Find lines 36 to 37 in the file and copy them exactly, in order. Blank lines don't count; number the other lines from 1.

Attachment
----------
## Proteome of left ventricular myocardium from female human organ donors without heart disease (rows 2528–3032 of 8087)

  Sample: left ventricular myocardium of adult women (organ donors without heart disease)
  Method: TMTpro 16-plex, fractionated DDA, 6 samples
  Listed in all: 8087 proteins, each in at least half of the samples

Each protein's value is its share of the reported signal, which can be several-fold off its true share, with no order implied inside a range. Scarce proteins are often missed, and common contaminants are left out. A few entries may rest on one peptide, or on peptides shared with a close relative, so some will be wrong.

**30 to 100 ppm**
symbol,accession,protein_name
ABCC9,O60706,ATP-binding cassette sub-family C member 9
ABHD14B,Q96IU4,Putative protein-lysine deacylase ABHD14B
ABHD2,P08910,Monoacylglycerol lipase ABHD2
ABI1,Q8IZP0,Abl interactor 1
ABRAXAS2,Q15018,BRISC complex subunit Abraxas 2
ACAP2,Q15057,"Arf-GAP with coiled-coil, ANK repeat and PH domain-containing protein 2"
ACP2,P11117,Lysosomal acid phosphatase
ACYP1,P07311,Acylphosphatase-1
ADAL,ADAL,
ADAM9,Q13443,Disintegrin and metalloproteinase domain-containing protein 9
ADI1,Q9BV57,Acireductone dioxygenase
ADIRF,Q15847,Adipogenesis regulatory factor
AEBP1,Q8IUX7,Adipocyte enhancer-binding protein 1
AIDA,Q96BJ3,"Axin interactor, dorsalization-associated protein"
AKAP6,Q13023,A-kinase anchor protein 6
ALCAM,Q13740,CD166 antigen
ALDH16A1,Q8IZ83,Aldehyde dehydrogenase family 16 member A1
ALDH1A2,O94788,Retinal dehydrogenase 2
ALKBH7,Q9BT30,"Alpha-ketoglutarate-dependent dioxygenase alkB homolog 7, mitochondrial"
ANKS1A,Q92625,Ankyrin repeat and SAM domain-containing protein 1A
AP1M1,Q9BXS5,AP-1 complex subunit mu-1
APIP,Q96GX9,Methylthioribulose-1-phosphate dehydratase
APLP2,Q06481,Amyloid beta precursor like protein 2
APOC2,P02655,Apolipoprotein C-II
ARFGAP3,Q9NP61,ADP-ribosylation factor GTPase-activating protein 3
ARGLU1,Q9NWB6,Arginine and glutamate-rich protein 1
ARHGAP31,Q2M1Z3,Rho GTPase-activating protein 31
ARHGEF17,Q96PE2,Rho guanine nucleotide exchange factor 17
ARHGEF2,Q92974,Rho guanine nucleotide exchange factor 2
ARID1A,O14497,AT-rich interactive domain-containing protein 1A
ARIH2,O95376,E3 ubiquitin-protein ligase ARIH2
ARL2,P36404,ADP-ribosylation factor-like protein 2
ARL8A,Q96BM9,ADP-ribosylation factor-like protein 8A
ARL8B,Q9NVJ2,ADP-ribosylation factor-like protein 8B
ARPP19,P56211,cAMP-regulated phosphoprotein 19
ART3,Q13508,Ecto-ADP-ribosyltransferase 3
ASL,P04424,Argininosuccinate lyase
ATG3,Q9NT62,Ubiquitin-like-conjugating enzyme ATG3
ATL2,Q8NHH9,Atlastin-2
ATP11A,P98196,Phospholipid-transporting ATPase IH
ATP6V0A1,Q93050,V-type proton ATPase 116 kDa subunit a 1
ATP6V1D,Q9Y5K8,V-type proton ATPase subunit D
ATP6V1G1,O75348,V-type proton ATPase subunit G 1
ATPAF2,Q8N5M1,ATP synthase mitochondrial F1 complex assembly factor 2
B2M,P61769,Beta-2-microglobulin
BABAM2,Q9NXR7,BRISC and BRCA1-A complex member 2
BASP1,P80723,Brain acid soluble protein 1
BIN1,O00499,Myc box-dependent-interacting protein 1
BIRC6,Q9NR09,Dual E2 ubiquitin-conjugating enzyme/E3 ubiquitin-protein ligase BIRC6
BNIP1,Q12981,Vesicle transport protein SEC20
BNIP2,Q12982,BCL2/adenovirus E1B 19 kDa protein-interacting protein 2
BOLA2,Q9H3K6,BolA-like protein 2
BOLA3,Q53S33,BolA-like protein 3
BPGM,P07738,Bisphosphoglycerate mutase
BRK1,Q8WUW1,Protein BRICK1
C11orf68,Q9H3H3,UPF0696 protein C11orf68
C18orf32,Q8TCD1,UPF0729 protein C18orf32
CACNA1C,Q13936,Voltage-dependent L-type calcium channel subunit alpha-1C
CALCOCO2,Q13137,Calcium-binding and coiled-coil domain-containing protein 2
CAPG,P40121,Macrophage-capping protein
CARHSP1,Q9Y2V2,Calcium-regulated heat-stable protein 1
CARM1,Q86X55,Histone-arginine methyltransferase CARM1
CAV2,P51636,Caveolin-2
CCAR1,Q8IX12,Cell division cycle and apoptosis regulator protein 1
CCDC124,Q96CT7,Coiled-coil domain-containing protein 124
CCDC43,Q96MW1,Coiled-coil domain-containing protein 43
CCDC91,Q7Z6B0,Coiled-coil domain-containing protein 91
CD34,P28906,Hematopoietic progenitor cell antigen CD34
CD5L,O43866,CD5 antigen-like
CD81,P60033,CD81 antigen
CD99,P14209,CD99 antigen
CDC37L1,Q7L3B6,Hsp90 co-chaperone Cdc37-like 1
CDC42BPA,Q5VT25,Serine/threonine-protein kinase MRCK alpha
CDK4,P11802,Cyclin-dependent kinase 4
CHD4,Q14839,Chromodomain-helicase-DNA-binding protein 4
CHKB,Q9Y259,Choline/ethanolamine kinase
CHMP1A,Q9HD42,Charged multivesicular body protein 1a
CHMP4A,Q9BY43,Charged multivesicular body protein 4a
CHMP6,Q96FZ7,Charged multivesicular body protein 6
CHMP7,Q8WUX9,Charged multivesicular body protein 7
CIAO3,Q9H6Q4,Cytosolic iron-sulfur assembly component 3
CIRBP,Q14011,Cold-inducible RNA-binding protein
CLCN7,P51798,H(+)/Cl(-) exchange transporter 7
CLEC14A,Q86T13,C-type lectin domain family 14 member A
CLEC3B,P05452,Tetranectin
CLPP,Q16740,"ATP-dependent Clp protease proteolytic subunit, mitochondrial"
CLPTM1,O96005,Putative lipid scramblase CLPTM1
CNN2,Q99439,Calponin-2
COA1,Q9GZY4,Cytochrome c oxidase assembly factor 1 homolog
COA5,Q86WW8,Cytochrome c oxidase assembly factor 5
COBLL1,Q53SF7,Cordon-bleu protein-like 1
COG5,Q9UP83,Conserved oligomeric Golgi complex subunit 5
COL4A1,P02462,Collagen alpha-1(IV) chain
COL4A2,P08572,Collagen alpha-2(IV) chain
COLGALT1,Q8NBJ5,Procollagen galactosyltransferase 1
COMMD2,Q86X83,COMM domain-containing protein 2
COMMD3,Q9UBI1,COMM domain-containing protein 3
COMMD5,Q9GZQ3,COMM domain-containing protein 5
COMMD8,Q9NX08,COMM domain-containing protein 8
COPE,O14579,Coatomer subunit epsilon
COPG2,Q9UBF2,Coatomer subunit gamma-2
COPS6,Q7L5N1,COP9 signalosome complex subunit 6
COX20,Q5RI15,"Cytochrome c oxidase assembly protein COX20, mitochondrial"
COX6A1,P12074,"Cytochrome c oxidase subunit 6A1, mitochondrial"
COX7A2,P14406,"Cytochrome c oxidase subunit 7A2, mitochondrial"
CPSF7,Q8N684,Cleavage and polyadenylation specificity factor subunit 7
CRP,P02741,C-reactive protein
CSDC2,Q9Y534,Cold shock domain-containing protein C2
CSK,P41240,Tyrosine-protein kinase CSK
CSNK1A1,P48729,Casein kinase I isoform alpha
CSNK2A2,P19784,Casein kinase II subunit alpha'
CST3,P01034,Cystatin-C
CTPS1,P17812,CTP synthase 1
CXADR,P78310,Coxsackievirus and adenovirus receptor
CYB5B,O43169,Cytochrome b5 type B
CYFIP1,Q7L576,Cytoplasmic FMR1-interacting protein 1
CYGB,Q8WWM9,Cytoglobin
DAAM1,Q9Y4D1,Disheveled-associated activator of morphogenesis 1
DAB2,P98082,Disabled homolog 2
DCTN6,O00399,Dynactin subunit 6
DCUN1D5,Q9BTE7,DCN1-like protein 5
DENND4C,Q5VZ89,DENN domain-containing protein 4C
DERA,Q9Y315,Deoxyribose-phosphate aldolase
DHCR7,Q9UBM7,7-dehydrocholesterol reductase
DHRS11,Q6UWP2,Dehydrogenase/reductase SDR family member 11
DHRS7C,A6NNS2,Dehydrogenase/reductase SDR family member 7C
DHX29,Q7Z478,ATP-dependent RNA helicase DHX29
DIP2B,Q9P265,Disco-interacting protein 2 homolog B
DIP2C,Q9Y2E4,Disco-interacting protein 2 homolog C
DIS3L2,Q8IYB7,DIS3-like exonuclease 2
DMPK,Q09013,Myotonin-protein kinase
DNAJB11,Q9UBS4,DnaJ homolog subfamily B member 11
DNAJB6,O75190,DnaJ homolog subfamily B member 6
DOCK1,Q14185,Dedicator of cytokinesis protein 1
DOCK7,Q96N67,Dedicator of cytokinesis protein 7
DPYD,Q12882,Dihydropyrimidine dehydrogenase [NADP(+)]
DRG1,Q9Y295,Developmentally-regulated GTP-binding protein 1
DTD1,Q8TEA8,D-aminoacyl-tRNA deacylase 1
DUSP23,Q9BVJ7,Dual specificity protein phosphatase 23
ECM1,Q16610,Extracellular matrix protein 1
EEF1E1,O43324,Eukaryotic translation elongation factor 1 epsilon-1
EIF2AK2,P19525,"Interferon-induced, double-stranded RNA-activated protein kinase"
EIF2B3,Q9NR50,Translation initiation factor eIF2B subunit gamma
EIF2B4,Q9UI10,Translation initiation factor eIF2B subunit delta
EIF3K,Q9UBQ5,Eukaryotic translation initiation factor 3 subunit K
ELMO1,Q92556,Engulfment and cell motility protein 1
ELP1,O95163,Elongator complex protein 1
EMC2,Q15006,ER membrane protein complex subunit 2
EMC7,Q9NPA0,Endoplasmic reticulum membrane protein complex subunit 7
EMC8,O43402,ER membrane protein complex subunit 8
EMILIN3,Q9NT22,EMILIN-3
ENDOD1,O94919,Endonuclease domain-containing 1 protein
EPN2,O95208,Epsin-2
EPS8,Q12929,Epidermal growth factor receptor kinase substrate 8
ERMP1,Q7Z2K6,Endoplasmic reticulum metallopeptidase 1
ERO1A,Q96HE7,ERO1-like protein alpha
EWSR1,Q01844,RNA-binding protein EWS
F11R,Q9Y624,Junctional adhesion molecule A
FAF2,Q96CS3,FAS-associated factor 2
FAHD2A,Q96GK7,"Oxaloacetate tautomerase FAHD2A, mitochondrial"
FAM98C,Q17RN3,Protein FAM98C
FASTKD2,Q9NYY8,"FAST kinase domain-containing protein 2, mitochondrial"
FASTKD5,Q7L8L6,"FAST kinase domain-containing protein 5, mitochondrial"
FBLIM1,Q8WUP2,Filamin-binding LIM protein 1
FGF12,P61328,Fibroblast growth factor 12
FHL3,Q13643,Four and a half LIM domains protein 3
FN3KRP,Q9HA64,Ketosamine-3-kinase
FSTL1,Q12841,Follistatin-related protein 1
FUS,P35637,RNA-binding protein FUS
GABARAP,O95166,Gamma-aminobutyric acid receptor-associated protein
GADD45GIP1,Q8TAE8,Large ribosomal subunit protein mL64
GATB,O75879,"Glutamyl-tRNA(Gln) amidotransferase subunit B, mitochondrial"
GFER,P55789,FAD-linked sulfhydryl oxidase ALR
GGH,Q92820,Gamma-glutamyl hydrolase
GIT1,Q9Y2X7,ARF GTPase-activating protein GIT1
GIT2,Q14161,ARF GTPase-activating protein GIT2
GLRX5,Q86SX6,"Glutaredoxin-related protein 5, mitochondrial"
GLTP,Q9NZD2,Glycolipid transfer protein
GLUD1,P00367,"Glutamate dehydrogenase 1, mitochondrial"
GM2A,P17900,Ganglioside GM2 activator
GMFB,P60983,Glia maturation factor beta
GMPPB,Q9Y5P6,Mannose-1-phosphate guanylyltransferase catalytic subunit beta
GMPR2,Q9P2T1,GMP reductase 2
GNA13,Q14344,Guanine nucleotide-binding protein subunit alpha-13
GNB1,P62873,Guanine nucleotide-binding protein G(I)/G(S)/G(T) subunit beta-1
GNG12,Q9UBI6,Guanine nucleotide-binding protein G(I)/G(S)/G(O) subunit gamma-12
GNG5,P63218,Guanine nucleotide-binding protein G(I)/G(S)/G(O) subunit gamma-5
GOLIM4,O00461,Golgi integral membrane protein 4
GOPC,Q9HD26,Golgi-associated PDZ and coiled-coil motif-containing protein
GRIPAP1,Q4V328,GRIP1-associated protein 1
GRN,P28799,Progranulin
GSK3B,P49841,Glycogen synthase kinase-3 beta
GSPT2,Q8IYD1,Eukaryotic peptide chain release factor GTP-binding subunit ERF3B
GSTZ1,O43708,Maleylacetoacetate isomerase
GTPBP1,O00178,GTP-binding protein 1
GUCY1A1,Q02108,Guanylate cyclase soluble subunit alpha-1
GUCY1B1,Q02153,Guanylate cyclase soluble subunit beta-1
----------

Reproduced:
ARHGEF2,Q92974,Rho guanine nucleotide exchange factor 2
ARID1A,O14497,AT-rich interactive domain-containing protein 1A